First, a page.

Surviving In and Escaping From an Urban Area
A previous article covered the fact that most people will not be able to bug-out during a crisis. Some will be able to, of course, the ones that have a vehicle hidden somewhere, have supplies cached out of town, and can literally get the jump on everyone else.
To safely get clear of a heavily populated area during a crisis means you have to be one of the first on the roads, provided they are not damaged due to the crisis. Otherwise, you and possibly hundreds of thousands of others will be trying to evacuate by vehicle creating gridlock. The last place you want to be is trapped in a vehicle on an elevated highway, in a tunnel, or on a bridge during a catastrophe with a car load of supplies that you can’t carry if you have to abandon your vehicle.
The fact that you cannot bug-out of the city does not mean you can necessarily stay in your current home, however. If you live on the upper floors of any building you are at greater risk, this is particularly true when the grid fails. You may very well have to relocate within the city during a grid down scenario, during a catastrophic natural disaster, or during an attack on the city.
Others may flee the area, and this frankly is the best case scenario for those that stay. It means less competition for resources.
If you do have to leave and it is on foot there are a few ways to do so. However, planning is crucial, so right now you should know where the train yards are. Trains need tracks and freight trains run from coast to coast. Follow the tracks of freight trains out of town. The trains will not be running, so you can use the tracks for navigation.
You may have to walk parallel to the tracks so you are not exposed on the tracks. Commuter trains will run to the suburbs or too small outlying towns, but this may be an option as well, get to the suburbs by walking the tracks and on to smaller towns a few miles away.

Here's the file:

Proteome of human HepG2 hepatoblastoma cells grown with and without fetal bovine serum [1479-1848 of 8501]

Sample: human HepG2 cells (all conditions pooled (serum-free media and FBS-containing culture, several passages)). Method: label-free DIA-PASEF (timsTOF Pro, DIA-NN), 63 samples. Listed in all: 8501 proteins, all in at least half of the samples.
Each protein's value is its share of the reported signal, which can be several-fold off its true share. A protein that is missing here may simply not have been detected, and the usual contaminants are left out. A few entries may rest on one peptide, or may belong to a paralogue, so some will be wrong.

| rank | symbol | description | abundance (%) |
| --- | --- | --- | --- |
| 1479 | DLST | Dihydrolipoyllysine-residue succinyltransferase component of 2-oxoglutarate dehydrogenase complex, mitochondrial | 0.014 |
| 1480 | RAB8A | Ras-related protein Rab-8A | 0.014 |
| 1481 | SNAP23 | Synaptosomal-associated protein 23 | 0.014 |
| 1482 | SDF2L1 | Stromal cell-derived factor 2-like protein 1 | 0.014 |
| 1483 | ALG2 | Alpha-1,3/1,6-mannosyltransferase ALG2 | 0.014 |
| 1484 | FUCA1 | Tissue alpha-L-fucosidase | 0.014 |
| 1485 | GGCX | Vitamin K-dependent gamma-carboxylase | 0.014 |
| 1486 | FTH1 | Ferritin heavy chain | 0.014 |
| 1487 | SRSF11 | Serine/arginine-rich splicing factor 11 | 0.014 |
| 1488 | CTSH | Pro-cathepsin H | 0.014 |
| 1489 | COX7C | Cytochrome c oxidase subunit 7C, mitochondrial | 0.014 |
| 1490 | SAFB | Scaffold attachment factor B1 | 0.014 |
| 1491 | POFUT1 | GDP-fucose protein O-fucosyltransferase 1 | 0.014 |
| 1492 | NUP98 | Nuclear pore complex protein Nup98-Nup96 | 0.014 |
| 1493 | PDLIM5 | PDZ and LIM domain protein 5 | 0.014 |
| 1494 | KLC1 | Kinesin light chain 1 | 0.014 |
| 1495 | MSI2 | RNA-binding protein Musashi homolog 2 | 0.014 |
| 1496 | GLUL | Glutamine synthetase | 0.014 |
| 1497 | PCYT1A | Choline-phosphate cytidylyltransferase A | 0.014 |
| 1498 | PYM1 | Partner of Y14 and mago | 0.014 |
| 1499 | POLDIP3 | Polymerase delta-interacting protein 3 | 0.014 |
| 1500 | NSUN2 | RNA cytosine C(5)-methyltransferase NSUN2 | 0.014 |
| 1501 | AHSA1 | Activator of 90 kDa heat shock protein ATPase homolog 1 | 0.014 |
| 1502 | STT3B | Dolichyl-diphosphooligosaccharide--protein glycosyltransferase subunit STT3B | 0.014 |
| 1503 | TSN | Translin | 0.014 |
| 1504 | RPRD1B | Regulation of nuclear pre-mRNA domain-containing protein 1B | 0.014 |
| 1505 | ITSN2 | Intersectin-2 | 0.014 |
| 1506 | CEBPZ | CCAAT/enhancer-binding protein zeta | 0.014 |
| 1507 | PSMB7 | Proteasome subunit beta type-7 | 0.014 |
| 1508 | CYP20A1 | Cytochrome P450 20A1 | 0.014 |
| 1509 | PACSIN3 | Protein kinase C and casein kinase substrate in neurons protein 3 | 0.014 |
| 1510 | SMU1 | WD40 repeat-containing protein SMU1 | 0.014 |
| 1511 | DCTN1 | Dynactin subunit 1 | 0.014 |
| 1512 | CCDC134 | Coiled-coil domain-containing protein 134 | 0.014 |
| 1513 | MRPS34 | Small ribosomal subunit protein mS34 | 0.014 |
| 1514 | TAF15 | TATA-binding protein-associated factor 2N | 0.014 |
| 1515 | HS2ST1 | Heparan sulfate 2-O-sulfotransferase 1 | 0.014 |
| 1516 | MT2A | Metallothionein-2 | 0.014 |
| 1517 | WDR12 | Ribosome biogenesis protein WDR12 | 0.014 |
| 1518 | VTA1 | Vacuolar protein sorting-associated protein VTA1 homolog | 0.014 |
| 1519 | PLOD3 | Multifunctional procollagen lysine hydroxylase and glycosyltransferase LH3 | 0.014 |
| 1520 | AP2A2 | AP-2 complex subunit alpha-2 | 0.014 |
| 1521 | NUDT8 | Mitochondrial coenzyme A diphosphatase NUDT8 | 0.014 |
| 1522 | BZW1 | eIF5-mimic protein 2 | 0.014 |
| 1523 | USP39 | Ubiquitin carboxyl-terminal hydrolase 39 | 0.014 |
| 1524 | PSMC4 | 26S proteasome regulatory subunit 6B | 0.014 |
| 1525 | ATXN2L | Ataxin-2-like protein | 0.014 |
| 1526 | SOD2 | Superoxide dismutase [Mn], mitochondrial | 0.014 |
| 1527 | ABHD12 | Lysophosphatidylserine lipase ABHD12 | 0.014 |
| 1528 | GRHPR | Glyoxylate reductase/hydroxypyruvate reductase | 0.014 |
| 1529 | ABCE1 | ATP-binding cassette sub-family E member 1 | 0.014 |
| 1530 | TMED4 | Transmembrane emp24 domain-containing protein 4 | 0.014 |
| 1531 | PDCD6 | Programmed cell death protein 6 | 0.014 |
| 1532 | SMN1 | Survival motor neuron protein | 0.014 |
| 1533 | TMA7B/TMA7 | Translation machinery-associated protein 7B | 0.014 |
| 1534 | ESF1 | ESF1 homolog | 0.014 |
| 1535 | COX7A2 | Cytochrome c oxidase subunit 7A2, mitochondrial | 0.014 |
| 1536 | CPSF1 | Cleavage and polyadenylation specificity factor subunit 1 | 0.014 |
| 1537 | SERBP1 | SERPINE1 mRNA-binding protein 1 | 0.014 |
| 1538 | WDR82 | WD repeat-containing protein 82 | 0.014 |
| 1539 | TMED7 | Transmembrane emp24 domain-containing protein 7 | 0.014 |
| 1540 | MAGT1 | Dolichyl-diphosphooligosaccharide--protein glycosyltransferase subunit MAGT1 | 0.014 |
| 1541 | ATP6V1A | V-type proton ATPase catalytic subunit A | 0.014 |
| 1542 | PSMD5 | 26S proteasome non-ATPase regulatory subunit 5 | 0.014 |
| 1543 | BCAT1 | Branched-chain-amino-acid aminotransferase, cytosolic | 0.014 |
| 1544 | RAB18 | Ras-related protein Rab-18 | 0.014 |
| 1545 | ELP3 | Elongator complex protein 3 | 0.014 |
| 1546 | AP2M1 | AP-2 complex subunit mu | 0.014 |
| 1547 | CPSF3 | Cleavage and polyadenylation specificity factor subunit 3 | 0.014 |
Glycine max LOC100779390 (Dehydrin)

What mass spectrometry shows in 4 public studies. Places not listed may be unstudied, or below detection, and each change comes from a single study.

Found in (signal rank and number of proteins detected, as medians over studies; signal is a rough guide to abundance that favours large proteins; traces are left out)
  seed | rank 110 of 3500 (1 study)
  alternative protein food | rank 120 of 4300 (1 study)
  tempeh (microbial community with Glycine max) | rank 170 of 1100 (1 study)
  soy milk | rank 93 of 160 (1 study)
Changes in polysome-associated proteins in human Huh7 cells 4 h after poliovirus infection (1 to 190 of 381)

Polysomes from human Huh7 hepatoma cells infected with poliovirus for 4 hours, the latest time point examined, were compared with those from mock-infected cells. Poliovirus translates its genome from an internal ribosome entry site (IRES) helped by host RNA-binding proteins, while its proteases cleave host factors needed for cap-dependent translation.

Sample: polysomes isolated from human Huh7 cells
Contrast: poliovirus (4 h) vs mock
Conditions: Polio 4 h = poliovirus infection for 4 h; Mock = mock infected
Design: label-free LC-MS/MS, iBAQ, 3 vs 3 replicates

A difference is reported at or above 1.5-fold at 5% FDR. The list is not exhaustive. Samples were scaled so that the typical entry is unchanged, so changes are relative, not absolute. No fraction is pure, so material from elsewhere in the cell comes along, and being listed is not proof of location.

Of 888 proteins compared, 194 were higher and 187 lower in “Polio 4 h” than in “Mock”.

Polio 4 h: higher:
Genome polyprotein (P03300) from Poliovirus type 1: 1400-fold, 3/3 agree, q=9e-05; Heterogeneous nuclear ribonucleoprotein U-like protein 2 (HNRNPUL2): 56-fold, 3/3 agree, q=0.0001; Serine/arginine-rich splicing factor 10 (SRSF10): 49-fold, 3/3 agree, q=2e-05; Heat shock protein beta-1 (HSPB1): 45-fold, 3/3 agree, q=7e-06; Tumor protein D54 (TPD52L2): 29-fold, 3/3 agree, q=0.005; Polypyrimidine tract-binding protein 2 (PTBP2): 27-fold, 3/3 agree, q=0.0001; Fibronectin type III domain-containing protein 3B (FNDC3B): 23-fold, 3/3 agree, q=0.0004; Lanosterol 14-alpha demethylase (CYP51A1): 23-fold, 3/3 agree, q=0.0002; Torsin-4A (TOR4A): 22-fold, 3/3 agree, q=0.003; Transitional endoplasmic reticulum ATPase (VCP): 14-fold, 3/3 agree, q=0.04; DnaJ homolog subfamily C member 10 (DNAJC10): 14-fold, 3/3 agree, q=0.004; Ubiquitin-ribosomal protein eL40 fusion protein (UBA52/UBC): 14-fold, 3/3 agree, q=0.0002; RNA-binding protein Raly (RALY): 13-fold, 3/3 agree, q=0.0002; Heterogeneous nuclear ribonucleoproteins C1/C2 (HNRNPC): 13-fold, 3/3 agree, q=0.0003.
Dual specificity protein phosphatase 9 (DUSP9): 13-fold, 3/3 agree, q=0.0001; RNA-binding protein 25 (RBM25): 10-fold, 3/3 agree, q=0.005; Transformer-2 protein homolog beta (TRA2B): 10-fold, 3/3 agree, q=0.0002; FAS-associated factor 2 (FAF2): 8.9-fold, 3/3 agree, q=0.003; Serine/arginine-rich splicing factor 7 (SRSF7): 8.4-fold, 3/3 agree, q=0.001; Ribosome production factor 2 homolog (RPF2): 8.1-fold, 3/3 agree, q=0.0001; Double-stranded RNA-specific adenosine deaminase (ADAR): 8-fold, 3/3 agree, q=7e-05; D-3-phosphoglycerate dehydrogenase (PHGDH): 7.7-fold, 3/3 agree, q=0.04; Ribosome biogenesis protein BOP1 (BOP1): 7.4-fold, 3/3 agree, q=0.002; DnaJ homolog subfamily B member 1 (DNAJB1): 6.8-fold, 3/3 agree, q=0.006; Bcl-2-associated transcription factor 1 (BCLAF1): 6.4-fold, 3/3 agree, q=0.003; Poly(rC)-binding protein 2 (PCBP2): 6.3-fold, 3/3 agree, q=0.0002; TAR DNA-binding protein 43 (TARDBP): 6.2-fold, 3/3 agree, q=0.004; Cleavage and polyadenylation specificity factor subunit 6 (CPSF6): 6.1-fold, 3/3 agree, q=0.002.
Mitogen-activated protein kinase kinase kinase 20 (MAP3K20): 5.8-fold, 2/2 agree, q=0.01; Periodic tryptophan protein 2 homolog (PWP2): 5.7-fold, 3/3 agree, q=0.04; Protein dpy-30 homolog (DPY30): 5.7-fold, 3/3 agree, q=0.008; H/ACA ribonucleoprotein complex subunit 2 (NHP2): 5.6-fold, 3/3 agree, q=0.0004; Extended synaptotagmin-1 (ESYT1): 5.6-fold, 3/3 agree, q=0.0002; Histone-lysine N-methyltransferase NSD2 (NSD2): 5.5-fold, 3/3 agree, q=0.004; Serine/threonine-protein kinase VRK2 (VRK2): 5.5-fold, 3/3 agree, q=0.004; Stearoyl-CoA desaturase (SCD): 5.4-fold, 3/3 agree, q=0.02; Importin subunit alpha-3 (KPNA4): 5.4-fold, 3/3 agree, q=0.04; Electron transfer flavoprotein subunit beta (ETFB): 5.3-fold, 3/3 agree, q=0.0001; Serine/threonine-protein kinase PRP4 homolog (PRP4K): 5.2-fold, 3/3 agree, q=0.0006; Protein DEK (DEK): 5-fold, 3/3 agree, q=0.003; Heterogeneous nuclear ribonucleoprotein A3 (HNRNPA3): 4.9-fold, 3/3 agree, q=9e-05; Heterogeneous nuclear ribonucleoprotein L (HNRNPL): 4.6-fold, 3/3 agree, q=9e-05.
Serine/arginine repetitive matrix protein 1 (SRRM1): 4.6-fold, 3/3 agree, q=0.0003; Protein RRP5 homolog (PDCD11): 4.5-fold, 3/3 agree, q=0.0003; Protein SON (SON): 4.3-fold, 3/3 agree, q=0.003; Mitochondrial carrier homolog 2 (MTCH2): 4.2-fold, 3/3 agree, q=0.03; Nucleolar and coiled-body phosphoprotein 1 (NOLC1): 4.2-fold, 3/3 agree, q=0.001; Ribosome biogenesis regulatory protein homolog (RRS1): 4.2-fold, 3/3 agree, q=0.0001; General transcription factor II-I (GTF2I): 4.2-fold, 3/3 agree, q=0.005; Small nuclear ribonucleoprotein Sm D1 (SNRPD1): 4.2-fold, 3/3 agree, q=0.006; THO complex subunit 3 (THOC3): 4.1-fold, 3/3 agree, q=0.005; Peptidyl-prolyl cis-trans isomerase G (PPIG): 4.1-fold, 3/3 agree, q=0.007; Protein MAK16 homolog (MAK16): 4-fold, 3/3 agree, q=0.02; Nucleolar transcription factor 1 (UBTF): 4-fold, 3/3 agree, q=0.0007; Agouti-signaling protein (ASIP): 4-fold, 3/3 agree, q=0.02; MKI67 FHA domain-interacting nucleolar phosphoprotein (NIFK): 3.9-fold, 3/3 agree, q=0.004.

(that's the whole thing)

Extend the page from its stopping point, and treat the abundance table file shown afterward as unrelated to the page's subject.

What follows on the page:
Depending on the crisis, hiking out using highways and roads may not be an option. The main roads and highways if not damaged will be likely gridlocked. It would not be a good idea to try and maneuver your way along a gridlocked highway on foot. The people in the cars will not be in a good mood, and here you are strolling along with a pack full of supplies, this is simply not a good idea. You can map out access roads, and waterways that lead out of town, and again know where the train tracks go if you have to leave on foot.
If You Stay
- Assess Your Home Are You At Ground Level With More Than One Way Out
- Do You Have Enough Supplies For 30 to 60 Days
- Do You Have A Generator
- Are You Armed
- How close are You To A Commercial District So You Can Avoid Looters Roaming The Area
- What is The Status Of Your Neighbors
Tools You May Need
1.) Pick up a quality set of bolt cutters, so you can cut locks to access maintenance rooms under your apartment building and other areas within the city, for example. We will explain why this could be important later.
2.) Have a siphon for gasoline/diesel and one for water, and never use the fuel siphon for freshwater. Have several approved fuel containers, do not use plastic or glass jugs for storing or transporting any type of fuel.
3.) Hacksaw with extra blades, copper pipe cutter, adjustable wrench, Phillips, and flathead screwdrivers and several sizes of pry bars, (crowbars). Have a firefighter ax or similar tool that can be used to create an egress or to breach doors and walls along with channel locks and other types of pliers for opening drain cocks. Have a roll of duct tape as well. Have several sturdy locks, so you can secure doors and fences in which you had to cut the lock.
4.) Fire starting materials, water containers, and a sturdy metal pot for boiling water, along with common household bleach, which contains between 5 and 6 percent sodium hypochlorite without any additives, and water purification tablets.